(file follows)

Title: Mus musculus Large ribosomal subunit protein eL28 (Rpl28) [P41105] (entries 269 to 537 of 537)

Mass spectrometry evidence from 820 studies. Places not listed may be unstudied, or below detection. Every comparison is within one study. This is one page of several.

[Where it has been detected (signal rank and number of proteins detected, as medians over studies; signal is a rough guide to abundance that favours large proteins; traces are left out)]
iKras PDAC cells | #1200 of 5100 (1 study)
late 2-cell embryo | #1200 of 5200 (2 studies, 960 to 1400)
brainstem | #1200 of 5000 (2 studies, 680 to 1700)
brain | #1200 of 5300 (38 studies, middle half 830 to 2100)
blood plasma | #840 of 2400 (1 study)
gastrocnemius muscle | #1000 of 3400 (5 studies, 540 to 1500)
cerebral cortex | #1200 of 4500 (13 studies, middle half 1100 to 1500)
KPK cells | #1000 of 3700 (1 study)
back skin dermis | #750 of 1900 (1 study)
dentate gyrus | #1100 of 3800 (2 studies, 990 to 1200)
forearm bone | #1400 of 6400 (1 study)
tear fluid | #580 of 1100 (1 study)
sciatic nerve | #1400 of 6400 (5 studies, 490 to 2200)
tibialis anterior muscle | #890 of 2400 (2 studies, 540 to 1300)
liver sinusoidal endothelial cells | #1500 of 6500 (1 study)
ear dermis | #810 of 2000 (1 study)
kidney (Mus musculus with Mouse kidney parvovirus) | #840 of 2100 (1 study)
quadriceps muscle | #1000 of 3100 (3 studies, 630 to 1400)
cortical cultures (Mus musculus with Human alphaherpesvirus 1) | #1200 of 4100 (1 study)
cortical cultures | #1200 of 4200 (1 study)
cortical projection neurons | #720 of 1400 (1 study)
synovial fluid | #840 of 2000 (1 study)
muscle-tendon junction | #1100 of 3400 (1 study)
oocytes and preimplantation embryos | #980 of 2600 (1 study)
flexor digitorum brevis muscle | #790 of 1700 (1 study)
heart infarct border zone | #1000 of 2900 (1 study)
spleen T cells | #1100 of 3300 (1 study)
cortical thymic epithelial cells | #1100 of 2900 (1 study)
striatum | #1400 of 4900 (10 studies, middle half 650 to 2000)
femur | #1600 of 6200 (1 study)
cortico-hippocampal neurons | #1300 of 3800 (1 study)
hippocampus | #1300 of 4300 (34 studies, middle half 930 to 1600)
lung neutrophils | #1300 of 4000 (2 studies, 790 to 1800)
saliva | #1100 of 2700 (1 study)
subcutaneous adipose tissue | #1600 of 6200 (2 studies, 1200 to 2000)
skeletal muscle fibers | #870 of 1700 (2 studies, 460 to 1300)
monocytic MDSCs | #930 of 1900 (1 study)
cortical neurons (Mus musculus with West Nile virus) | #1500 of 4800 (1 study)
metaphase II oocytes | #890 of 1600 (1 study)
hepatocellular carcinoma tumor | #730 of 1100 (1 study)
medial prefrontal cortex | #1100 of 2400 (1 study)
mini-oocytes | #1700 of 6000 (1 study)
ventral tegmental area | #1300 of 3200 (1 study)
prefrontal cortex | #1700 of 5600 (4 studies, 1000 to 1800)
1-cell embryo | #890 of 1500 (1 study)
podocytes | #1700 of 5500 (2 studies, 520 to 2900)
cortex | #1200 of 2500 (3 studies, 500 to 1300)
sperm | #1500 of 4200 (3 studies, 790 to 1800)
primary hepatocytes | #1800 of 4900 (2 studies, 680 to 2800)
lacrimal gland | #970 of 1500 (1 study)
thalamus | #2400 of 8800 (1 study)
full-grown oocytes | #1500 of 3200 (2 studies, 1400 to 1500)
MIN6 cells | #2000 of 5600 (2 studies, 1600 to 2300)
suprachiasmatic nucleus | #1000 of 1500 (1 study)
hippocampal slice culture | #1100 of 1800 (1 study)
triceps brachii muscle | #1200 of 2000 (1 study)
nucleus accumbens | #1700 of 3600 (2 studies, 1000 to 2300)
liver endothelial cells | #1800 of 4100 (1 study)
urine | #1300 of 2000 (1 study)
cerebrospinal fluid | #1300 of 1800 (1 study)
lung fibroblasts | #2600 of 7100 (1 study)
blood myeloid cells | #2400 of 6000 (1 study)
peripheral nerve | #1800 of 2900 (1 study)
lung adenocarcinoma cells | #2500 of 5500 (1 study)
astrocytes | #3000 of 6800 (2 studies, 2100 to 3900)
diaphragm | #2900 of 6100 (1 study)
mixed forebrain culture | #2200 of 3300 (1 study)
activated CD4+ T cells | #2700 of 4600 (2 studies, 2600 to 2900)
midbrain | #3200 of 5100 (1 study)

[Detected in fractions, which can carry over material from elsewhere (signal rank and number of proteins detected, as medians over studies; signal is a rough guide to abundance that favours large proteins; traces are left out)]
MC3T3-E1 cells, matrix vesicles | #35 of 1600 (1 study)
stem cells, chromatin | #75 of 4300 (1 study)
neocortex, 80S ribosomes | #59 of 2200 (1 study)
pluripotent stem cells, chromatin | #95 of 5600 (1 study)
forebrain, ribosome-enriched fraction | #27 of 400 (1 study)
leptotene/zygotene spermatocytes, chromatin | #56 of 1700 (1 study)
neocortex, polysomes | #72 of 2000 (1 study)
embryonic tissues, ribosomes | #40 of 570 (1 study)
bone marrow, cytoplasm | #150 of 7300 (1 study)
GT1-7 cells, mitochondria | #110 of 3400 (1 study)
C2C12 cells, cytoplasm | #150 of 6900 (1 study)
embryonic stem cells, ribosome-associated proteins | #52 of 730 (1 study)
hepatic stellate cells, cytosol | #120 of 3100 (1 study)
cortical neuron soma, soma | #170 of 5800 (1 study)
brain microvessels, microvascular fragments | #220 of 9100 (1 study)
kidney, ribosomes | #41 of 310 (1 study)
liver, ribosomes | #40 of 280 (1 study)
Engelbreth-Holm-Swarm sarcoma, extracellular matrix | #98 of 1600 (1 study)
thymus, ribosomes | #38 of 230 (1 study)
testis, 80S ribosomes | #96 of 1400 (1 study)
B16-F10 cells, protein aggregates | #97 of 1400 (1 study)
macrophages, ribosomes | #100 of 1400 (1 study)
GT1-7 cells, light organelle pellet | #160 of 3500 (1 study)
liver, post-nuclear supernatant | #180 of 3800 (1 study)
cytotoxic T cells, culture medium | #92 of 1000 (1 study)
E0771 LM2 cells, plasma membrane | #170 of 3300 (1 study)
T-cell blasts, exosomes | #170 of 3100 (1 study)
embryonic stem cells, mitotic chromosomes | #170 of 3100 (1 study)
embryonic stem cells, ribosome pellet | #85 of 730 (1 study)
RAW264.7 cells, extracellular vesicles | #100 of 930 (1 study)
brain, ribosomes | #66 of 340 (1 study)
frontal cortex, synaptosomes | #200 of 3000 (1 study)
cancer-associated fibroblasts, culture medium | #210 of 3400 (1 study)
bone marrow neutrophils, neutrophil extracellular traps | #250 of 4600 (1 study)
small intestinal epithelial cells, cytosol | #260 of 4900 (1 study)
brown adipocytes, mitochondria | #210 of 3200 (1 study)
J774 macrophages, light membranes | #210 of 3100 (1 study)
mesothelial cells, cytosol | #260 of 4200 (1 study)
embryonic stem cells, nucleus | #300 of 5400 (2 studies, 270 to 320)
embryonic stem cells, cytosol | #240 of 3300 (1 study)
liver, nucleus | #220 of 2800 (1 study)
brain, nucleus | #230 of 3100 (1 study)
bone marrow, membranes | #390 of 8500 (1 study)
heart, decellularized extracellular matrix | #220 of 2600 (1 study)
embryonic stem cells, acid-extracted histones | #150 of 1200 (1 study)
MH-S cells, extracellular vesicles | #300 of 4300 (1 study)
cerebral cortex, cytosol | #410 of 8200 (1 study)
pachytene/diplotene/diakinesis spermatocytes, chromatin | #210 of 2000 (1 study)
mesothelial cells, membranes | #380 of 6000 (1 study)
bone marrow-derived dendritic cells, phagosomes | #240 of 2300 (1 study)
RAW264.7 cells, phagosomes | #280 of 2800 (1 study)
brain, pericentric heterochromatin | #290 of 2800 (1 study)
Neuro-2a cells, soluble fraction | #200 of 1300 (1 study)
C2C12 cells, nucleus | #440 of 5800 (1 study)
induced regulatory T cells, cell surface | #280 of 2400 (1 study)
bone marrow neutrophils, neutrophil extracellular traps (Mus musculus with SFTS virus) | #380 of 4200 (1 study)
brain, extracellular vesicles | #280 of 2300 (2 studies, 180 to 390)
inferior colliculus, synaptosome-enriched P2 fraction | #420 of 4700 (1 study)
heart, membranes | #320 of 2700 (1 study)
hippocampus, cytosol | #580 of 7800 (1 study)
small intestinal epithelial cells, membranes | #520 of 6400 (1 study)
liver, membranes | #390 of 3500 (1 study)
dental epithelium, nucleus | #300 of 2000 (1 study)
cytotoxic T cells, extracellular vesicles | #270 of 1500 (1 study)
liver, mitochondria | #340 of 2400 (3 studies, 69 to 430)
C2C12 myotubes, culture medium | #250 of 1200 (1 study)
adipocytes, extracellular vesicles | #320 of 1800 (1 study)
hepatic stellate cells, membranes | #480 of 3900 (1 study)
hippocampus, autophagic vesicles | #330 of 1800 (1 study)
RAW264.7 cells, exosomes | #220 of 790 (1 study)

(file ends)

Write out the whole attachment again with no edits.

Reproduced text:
Title: Mus musculus Large ribosomal subunit protein eL28 (Rpl28) [P41105] (entries 269 to 537 of 537)

Mass spectrometry evidence from 820 studies. Places not listed may be unstudied, or below detection. Every comparison is within one study. This is one page of several.

[Where it has been detected (signal rank and number of proteins detected, as medians over studies; signal is a rough guide to abundance that favours large proteins; traces are left out)]
iKras PDAC cells | #1200 of 5100 (1 study)
late 2-cell embryo | #1200 of 5200 (2 studies, 960 to 1400)
brainstem | #1200 of 5000 (2 studies, 680 to 1700)
brain | #1200 of 5300 (38 studies, middle half 830 to 2100)
blood plasma | #840 of 2400 (1 study)
gastrocnemius muscle | #1000 of 3400 (5 studies, 540 to 1500)
cerebral cortex | #1200 of 4500 (13 studies, middle half 1100 to 1500)
KPK cells | #1000 of 3700 (1 study)
back skin dermis | #750 of 1900 (1 study)
dentate gyrus | #1100 of 3800 (2 studies, 990 to 1200)
forearm bone | #1400 of 6400 (1 study)
tear fluid | #580 of 1100 (1 study)
sciatic nerve | #1400 of 6400 (5 studies, 490 to 2200)
tibialis anterior muscle | #890 of 2400 (2 studies, 540 to 1300)
liver sinusoidal endothelial cells | #1500 of 6500 (1 study)
ear dermis | #810 of 2000 (1 study)
kidney (Mus musculus with Mouse kidney parvovirus) | #840 of 2100 (1 study)
quadriceps muscle | #1000 of 3100 (3 studies, 630 to 1400)
cortical cultures (Mus musculus with Human alphaherpesvirus 1) | #1200 of 4100 (1 study)
cortical cultures | #1200 of 4200 (1 study)
cortical projection neurons | #720 of 1400 (1 study)
synovial fluid | #840 of 2000 (1 study)
muscle-tendon junction | #1100 of 3400 (1 study)
oocytes and preimplantation embryos | #980 of 2600 (1 study)
flexor digitorum brevis muscle | #790 of 1700 (1 study)
heart infarct border zone | #1000 of 2900 (1 study)
spleen T cells | #1100 of 3300 (1 study)
cortical thymic epithelial cells | #1100 of 2900 (1 study)
striatum | #1400 of 4900 (10 studies, middle half 650 to 2000)
femur | #1600 of 6200 (1 study)
cortico-hippocampal neurons | #1300 of 3800 (1 study)
hippocampus | #1300 of 4300 (34 studies, middle half 930 to 1600)
lung neutrophils | #1300 of 4000 (2 studies, 790 to 1800)
saliva | #1100 of 2700 (1 study)
subcutaneous adipose tissue | #1600 of 6200 (2 studies, 1200 to 2000)
skeletal muscle fibers | #870 of 1700 (2 studies, 460 to 1300)
monocytic MDSCs | #930 of 1900 (1 study)
cortical neurons (Mus musculus with West Nile virus) | #1500 of 4800 (1 study)
metaphase II oocytes | #890 of 1600 (1 study)
hepatocellular carcinoma tumor | #730 of 1100 (1 study)
medial prefrontal cortex | #1100 of 2400 (1 study)
mini-oocytes | #1700 of 6000 (1 study)
ventral tegmental area | #1300 of 3200 (1 study)
prefrontal cortex | #1700 of 5600 (4 studies, 1000 to 1800)
1-cell embryo | #890 of 1500 (1 study)
podocytes | #1700 of 5500 (2 studies, 520 to 2900)
cortex | #1200 of 2500 (3 studies, 500 to 1300)
sperm | #1500 of 4200 (3 studies, 790 to 1800)
primary hepatocytes | #1800 of 4900 (2 studies, 680 to 2800)
lacrimal gland | #970 of 1500 (1 study)
thalamus | #2400 of 8800 (1 study)
full-grown oocytes | #1500 of 3200 (2 studies, 1400 to 1500)
MIN6 cells | #2000 of 5600 (2 studies, 1600 to 2300)
suprachiasmatic nucleus | #1000 of 1500 (1 study)
hippocampal slice culture | #1100 of 1800 (1 study)
triceps brachii muscle | #1200 of 2000 (1 study)
nucleus accumbens | #1700 of 3600 (2 studies, 1000 to 2300)
liver endothelial cells | #1800 of 4100 (1 study)
urine | #1300 of 2000 (1 study)
cerebrospinal fluid | #1300 of 1800 (1 study)
lung fibroblasts | #2600 of 7100 (1 study)
blood myeloid cells | #2400 of 6000 (1 study)
peripheral nerve | #1800 of 2900 (1 study)
lung adenocarcinoma cells | #2500 of 5500 (1 study)
astrocytes | #3000 of 6800 (2 studies, 2100 to 3900)
diaphragm | #2900 of 6100 (1 study)
mixed forebrain culture | #2200 of 3300 (1 study)
activated CD4+ T cells | #2700 of 4600 (2 studies, 2600 to 2900)
midbrain | #3200 of 5100 (1 study)

[Detected in fractions, which can carry over material from elsewhere (signal rank and number of proteins detected, as medians over studies; signal is a rough guide to abundance that favours large proteins; traces are left out)]
MC3T3-E1 cells, matrix vesicles | #35 of 1600 (1 study)
stem cells, chromatin | #75 of 4300 (1 study)
neocortex, 80S ribosomes | #59 of 2200 (1 study)
pluripotent stem cells, chromatin | #95 of 5600 (1 study)
forebrain, ribosome-enriched fraction | #27 of 400 (1 study)
leptotene/zygotene spermatocytes, chromatin | #56 of 1700 (1 study)
neocortex, polysomes | #72 of 2000 (1 study)
embryonic tissues, ribosomes | #40 of 570 (1 study)
bone marrow, cytoplasm | #150 of 7300 (1 study)
GT1-7 cells, mitochondria | #110 of 3400 (1 study)
C2C12 cells, cytoplasm | #150 of 6900 (1 study)
embryonic stem cells, ribosome-associated proteins | #52 of 730 (1 study)
hepatic stellate cells, cytosol | #120 of 3100 (1 study)
cortical neuron soma, soma | #170 of 5800 (1 study)
brain microvessels, microvascular fragments | #220 of 9100 (1 study)
kidney, ribosomes | #41 of 310 (1 study)
liver, ribosomes | #40 of 280 (1 study)
Engelbreth-Holm-Swarm sarcoma, extracellular matrix | #98 of 1600 (1 study)
thymus, ribosomes | #38 of 230 (1 study)
testis, 80S ribosomes | #96 of 1400 (1 study)
B16-F10 cells, protein aggregates | #97 of 1400 (1 study)
macrophages, ribosomes | #100 of 1400 (1 study)
GT1-7 cells, light organelle pellet | #160 of 3500 (1 study)
liver, post-nuclear supernatant | #180 of 3800 (1 study)
cytotoxic T cells, culture medium | #92 of 1000 (1 study)
E0771 LM2 cells, plasma membrane | #170 of 3300 (1 study)
T-cell blasts, exosomes | #170 of 3100 (1 study)
embryonic stem cells, mitotic chromosomes | #170 of 3100 (1 study)
embryonic stem cells, ribosome pellet | #85 of 730 (1 study)
RAW264.7 cells, extracellular vesicles | #100 of 930 (1 study)
brain, ribosomes | #66 of 340 (1 study)
frontal cortex, synaptosomes | #200 of 3000 (1 study)
cancer-associated fibroblasts, culture medium | #210 of 3400 (1 study)
bone marrow neutrophils, neutrophil extracellular traps | #250 of 4600 (1 study)
small intestinal epithelial cells, cytosol | #260 of 4900 (1 study)
brown adipocytes, mitochondria | #210 of 3200 (1 study)
J774 macrophages, light membranes | #210 of 3100 (1 study)
mesothelial cells, cytosol | #260 of 4200 (1 study)
embryonic stem cells, nucleus | #300 of 5400 (2 studies, 270 to 320)
embryonic stem cells, cytosol | #240 of 3300 (1 study)
liver, nucleus | #220 of 2800 (1 study)
brain, nucleus | #230 of 3100 (1 study)
bone marrow, membranes | #390 of 8500 (1 study)
heart, decellularized extracellular matrix | #220 of 2600 (1 study)
embryonic stem cells, acid-extracted histones | #150 of 1200 (1 study)
MH-S cells, extracellular vesicles | #300 of 4300 (1 study)
cerebral cortex, cytosol | #410 of 8200 (1 study)
pachytene/diplotene/diakinesis spermatocytes, chromatin | #210 of 2000 (1 study)
mesothelial cells, membranes | #380 of 6000 (1 study)
bone marrow-derived dendritic cells, phagosomes | #240 of 2300 (1 study)
RAW264.7 cells, phagosomes | #280 of 2800 (1 study)
brain, pericentric heterochromatin | #290 of 2800 (1 study)
Neuro-2a cells, soluble fraction | #200 of 1300 (1 study)
C2C12 cells, nucleus | #440 of 5800 (1 study)
induced regulatory T cells, cell surface | #280 of 2400 (1 study)
bone marrow neutrophils, neutrophil extracellular traps (Mus musculus with SFTS virus) | #380 of 4200 (1 study)
brain, extracellular vesicles | #280 of 2300 (2 studies, 180 to 390)
inferior colliculus, synaptosome-enriched P2 fraction | #420 of 4700 (1 study)
heart, membranes | #320 of 2700 (1 study)
hippocampus, cytosol | #580 of 7800 (1 study)
small intestinal epithelial cells, membranes | #520 of 6400 (1 study)
liver, membranes | #390 of 3500 (1 study)
dental epithelium, nucleus | #300 of 2000 (1 study)
cytotoxic T cells, extracellular vesicles | #270 of 1500 (1 study)
liver, mitochondria | #340 of 2400 (3 studies, 69 to 430)
C2C12 myotubes, culture medium | #250 of 1200 (1 study)
adipocytes, extracellular vesicles | #320 of 1800 (1 study)
hepatic stellate cells, membranes | #480 of 3900 (1 study)
hippocampus, autophagic vesicles | #330 of 1800 (1 study)
RAW264.7 cells, exosomes | #220 of 790 (1 study)